5

I'm trying to do some basic calculations using values stored on a command, but it doesn't do the calculation:

\newcommand{\lenghtHeatExchanger}{0.820}
\newcommand{\heightHeatExchanger}{1.081}
\newcommand{\areaHeatExchanger}{\lenghtHeatExchanger*\heightHeatExchanger}

Is there a simple way to do that using LaTeX ?

Thank you.

  • 2
    LaTeX has limited ability to do math calculations. Best way is to employ a package that does floating math, such as fp, xfp, or tikz. By the way, length is spelled length rather than lenght. – Steven B. Segletes Oct 2 '18 at 13:41
  • Can you please show an example of how you'd like to use such macros? – egreg Oct 2 '18 at 13:43
  • @egreg - Sorry I didn't really understand your question. – joseldsm Oct 3 '18 at 7:16
2

I will suggest to use the calculator package and its \MULTIPLY command, see documentation here. BUT: I think that if you could switch to LuaLaTeX it would surely be the best solution!

  • Works great and very simple to use, thanks ! – joseldsm Oct 2 '18 at 15:29
4

If you're free to employ LuaLaTeX, performing calculations involving macros doesn't require the loading of any external packages, as the following example shows. The solution method exploits the fact that the argument of \directlua is expanded automatically. In the current example, \docalc{\length*\height} is expanded to \directlua{tex.sprint(2.5*4)}; LuaTeX performs the calculation, and the result (10) replaces \docalc{\length*\height}; hence, it works out to \newcommand{\area}{10}.

enter image description here

Of course, if you needn't store the value of the calculation, you could simply run $\length \times \height = \docalc{\length*\height}$.

\documentclass{article}
%% The following setup assumes that either pdfLaTeX or LuaLaTeX is in use.
\usepackage{ifluatex} % for '\ifluatex' macro
\ifluatex
   \usepackage{unicode-math} % load 'fontspec' package automatically
   % use \setmainfont and \setmathfont directives as needed...

   % Set up a LaTeX macro to interface with Lua:
   \newcommand\docalc[1]{\directlua{tex.sprint(#1)}}
\else % assume that pdfLaTeX is in use
   \usepackage[T1]{fontenc}
   \usepackage[utf8]{inputenc}
\fi
% remainder of preamble...

\begin{document}
\newcommand{\length}{2.5}
\newcommand{\height}{4}

\ifluatex 
  \newcommand{\area}{\docalc{\length*\height}}

  $\length \times \height = \area$
\fi

\end{document}
  • Thank you ! I dont know why it doesnt work. I think it's because I never used LuaLaTeX and I'm not sure exaclty how to use it and what comes with it. – joseldsm Oct 2 '18 at 15:31
  • @joseldsm - I assume your TeX system and front-end ediror are set up to compile tex documents with pdfLaTeX. How to switch compilation from pdfLaTeX to LuaLaTeX depends primarily on your editor. Which editing program do you employ? – Mico Oct 2 '18 at 15:36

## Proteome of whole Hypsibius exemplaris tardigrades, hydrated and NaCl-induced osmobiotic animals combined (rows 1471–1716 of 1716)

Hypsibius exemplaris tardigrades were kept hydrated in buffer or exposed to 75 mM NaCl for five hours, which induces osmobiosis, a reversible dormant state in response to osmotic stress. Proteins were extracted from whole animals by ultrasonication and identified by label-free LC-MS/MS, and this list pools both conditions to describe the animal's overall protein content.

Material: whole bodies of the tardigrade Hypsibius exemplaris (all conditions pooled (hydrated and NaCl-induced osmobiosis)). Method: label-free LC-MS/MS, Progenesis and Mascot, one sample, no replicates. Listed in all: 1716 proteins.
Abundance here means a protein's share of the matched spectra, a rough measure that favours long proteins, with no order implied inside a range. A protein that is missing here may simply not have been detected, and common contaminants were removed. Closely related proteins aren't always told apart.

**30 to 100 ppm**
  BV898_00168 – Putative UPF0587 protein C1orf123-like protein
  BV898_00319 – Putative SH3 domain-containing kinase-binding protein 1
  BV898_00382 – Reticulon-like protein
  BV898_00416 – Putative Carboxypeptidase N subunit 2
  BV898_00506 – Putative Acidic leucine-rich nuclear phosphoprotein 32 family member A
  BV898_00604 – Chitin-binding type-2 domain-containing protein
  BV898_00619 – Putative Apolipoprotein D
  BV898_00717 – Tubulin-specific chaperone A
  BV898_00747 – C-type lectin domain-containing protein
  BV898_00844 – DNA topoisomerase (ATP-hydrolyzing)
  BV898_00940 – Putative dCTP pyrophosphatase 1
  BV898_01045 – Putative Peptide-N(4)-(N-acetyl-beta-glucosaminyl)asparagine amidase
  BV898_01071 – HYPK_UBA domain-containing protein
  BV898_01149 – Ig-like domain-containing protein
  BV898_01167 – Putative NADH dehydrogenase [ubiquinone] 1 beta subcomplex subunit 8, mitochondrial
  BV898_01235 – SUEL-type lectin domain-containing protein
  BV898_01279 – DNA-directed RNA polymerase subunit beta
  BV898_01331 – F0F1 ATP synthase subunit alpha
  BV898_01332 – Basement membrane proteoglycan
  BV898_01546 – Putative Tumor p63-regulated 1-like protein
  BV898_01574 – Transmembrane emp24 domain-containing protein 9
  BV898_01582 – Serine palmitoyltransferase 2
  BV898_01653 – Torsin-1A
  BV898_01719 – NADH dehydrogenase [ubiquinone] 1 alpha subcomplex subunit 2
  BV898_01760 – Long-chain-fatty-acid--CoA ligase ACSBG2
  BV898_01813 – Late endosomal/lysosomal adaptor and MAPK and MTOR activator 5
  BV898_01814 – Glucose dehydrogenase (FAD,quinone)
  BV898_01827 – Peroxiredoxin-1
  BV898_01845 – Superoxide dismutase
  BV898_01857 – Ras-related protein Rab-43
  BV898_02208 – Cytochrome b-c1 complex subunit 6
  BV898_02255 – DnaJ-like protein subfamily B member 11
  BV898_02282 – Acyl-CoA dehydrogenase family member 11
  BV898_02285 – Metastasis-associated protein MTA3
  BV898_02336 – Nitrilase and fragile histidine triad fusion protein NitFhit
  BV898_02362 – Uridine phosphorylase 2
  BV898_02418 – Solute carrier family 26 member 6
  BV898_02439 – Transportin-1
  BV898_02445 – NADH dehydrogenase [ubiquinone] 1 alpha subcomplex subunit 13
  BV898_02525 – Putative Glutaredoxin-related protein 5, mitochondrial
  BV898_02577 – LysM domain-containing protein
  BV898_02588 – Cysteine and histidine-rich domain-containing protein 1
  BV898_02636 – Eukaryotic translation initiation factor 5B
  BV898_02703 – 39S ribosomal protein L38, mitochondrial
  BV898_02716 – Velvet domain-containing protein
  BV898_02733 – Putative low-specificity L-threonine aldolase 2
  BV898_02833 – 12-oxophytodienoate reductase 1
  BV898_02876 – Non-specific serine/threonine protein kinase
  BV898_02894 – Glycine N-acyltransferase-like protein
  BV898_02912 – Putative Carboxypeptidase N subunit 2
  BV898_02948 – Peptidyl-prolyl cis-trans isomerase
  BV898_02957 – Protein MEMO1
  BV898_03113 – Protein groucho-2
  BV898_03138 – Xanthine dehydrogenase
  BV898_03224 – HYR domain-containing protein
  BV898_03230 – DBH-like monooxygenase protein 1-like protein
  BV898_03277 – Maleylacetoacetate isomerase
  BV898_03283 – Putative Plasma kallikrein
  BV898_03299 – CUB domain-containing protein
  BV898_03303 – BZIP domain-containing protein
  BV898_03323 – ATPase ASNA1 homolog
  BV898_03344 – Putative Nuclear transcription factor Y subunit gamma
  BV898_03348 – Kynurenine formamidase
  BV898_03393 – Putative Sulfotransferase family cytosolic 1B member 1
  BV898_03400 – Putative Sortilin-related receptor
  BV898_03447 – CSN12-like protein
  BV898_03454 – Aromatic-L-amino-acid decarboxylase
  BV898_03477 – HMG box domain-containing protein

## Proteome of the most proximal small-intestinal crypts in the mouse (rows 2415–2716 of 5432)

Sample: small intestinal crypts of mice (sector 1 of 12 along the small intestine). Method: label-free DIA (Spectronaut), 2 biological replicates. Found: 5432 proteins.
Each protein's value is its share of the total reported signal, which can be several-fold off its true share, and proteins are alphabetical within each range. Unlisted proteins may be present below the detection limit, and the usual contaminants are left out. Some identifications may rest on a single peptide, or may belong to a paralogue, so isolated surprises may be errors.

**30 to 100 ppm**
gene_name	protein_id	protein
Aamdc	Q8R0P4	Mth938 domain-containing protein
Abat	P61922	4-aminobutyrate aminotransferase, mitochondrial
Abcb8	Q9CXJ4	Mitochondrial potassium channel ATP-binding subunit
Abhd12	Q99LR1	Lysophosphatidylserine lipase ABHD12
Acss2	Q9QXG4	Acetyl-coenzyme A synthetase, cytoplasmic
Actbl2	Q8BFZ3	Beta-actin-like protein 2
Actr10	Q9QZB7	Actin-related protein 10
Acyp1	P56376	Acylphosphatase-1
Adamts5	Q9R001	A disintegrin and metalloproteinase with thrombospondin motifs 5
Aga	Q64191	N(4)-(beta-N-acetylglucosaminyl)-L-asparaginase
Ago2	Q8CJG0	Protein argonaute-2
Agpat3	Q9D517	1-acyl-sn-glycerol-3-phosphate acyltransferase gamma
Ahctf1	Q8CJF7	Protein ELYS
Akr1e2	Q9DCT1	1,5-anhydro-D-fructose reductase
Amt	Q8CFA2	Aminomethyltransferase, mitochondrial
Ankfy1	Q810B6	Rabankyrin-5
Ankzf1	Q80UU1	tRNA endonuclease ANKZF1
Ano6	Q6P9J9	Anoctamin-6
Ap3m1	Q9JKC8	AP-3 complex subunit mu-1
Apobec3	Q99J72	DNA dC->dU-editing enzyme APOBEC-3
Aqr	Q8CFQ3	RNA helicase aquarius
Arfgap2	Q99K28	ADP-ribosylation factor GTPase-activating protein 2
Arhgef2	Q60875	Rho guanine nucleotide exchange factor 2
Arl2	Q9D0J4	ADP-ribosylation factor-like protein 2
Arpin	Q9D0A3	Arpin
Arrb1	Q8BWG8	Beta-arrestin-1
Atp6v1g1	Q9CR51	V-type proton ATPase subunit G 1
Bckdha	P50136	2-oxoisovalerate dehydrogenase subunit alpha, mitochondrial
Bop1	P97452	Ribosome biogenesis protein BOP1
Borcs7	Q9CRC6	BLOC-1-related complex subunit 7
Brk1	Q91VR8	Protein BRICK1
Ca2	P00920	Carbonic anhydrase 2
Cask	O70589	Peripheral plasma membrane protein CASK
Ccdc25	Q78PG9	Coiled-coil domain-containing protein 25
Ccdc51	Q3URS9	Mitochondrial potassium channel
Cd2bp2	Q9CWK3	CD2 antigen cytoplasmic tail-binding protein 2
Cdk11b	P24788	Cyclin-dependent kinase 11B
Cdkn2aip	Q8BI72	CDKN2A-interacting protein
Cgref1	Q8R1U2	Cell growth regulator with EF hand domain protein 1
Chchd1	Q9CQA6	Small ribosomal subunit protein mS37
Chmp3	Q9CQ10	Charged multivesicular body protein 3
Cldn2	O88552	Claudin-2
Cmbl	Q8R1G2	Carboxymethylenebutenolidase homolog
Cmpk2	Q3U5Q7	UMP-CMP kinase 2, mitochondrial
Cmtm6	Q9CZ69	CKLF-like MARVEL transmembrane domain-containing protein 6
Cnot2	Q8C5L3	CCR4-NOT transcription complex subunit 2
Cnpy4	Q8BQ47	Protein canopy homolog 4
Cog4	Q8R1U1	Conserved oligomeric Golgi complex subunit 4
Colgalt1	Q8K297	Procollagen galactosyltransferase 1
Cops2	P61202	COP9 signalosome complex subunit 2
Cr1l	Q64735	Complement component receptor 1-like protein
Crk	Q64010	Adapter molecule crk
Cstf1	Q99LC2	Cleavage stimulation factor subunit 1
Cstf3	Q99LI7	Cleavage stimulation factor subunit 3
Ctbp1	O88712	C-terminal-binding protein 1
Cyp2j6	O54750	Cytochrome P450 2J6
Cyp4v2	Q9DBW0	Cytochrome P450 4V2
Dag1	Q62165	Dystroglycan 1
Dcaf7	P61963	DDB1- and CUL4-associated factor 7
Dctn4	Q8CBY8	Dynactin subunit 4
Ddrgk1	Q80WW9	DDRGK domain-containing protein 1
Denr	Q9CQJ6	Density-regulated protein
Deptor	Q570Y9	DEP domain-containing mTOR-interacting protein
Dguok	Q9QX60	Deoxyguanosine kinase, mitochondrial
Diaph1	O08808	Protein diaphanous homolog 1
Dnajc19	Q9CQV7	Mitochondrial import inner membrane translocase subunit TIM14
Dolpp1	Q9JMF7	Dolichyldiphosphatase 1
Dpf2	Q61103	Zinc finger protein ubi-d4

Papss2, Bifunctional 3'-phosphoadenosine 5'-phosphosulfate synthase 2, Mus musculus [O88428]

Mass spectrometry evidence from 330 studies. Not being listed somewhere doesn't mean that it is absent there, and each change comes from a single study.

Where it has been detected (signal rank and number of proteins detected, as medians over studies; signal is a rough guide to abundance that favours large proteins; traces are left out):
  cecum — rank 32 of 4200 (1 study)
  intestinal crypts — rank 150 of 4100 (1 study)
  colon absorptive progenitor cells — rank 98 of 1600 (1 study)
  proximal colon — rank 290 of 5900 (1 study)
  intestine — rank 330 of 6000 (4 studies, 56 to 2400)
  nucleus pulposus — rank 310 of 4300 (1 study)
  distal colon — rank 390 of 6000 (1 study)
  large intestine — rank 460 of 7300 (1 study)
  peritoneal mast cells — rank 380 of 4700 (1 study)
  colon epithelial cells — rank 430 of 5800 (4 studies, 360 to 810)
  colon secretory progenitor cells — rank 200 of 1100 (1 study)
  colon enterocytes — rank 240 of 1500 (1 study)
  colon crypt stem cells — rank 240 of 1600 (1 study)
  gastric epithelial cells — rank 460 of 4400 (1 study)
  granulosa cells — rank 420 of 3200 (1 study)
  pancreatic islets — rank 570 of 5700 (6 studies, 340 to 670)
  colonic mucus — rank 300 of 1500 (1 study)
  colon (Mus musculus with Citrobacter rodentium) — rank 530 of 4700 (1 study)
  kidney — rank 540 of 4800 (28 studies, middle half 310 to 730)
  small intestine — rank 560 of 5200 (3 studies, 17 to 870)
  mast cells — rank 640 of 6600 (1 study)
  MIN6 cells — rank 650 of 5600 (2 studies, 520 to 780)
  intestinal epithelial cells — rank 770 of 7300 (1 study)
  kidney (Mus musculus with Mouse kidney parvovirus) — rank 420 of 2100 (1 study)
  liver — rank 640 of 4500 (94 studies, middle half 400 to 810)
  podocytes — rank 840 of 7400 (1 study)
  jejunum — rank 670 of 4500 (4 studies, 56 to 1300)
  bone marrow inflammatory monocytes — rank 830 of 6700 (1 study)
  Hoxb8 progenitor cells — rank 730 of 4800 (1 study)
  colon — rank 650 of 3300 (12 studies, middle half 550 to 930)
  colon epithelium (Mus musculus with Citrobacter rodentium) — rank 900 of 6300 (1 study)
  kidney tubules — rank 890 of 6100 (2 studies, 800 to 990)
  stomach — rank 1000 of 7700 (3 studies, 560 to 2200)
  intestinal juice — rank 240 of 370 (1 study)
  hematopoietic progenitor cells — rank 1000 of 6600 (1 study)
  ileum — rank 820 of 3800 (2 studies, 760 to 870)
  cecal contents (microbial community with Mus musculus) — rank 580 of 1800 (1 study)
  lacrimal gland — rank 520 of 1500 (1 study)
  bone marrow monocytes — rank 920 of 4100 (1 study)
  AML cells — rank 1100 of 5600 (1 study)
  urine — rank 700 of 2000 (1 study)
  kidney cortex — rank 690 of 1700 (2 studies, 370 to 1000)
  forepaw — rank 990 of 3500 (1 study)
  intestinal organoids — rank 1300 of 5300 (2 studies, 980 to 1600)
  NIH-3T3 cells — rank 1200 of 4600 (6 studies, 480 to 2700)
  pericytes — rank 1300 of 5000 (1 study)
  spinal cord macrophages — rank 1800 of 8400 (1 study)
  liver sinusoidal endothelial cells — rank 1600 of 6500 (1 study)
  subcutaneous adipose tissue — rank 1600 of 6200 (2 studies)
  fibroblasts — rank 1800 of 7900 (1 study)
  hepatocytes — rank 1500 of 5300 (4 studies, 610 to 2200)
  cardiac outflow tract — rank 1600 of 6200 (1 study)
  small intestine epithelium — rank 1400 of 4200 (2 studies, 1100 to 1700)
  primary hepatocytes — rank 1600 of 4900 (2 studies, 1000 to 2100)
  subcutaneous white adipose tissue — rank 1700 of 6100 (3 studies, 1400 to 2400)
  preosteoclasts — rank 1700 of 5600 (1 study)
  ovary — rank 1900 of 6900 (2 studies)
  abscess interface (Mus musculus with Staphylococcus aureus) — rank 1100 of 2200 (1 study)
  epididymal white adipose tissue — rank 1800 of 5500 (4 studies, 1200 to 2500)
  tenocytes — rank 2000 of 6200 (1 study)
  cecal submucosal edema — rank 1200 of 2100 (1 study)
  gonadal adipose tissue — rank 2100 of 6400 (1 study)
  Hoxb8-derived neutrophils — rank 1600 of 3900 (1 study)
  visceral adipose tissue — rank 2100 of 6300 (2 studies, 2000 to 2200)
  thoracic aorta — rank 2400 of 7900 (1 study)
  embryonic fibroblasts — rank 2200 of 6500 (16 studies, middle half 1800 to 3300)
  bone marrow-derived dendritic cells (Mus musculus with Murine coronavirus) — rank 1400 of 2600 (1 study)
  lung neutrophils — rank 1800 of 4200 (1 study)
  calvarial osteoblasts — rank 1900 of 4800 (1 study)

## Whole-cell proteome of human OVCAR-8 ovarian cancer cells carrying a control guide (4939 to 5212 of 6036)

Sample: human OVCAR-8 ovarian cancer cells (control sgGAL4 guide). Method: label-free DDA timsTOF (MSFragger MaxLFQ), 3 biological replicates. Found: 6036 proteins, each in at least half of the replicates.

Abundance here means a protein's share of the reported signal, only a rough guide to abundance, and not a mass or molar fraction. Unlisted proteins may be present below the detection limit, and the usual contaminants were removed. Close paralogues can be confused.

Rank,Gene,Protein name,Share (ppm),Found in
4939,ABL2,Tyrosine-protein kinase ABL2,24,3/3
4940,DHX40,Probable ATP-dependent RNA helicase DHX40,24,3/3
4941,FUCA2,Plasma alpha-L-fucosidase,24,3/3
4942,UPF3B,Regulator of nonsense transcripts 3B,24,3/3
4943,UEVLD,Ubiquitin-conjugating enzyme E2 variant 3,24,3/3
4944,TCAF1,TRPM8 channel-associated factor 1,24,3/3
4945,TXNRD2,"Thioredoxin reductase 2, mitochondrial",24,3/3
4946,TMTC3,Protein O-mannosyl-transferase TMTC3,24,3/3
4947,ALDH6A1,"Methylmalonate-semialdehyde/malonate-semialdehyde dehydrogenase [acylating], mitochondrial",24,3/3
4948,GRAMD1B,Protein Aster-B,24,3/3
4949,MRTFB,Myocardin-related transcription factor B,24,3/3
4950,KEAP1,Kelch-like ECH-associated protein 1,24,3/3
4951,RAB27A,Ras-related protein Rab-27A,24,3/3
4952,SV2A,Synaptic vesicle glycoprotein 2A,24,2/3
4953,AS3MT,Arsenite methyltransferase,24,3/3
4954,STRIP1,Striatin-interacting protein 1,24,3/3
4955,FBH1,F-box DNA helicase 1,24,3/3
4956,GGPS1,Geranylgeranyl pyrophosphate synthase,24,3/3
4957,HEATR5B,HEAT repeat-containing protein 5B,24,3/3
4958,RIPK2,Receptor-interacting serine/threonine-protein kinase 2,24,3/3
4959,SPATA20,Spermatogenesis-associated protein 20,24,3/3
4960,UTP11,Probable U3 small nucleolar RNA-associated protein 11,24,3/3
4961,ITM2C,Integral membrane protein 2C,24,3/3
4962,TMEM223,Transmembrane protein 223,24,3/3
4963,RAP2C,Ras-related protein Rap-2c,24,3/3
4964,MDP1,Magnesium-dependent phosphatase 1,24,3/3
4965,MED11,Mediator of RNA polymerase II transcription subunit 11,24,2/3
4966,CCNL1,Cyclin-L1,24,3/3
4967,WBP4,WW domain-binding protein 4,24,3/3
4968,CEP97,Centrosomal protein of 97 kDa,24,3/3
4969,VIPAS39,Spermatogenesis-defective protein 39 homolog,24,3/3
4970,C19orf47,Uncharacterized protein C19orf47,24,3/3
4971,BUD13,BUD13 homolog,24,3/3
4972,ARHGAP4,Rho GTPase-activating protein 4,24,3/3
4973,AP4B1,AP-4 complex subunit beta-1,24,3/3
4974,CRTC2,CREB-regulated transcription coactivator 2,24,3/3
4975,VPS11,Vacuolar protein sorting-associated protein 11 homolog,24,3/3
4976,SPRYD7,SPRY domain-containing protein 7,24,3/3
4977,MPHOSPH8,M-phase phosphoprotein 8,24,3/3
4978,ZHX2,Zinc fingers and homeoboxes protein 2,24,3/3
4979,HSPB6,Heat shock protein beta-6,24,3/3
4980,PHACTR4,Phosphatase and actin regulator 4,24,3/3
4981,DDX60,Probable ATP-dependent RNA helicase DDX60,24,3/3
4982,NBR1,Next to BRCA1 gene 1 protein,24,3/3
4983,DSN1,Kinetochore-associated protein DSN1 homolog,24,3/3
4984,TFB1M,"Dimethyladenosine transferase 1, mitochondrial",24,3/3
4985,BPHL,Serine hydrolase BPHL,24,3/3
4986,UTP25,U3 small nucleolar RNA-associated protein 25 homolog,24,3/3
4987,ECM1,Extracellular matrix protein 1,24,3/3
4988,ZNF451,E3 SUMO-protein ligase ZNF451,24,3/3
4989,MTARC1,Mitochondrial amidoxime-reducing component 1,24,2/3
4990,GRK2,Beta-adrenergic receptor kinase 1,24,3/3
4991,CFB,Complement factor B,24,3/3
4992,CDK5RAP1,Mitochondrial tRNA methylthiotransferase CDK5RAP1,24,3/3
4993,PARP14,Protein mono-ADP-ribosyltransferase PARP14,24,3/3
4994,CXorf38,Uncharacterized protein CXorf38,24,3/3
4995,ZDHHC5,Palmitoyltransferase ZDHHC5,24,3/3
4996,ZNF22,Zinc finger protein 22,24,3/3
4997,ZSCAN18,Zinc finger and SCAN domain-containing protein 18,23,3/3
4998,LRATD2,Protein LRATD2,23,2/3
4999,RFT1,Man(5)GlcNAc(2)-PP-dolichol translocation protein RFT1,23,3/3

• I use TeXnicCenter. For the compilation, I have only this for LuaLaTeX : LuaLaTeX -> PDF. But when I compile I have the same error coming several times : "String contains an invalid UTF-8 sequence". That's why I stopped looking for a solution with LuaLaTeX, even if I could have looking on the internet why I'm having those error messages. – joseldsm Oct 3 '18 at 6:47
  • @joseldsm - The invalid UTF-8 sequence warning message would appear to be unrelated to what you've posted so far, right? When using LuaLaTeX with utf8-encoded characters, be sure to (a) not load the fontenc and inputenc packages and (b) load the unicode-math package. And, if you don't want to use the default Latin Modern text and math fonts, be sure to specify the preferred fonts via \setmainfont and \setmathfont directives. – Mico Oct 3 '18 at 6:55
  • 1
    I have indeed the fontenc and inputenc packages. Thank you very much for your help! – joseldsm Oct 3 '18 at 7:01
3

xfp provides a number of floating point operations:

enter image description here

\documentclass{article}

\usepackage{xfp}

\begin{document}

\newcommand{\lengthHeatExchanger}{0.820}
\newcommand{\heightHeatExchanger}{1.081}
\newcommand{\areaHeatExchanger}{\fpeval{\lengthHeatExchanger * \heightHeatExchanger}}

$\verb|\lengthHeatExchanger| = \lengthHeatExchanger$

$\verb|\heightHeatExchanger| = \heightHeatExchanger$

$\verb|\lengthHeatExchanger| \times \verb|\heightHeatExchanger| = \areaHeatExchanger$

\end{document}

If needed, it handles calculations on dimensions by converting it to pt and managing as a floating point without the need to strip the dimension manually.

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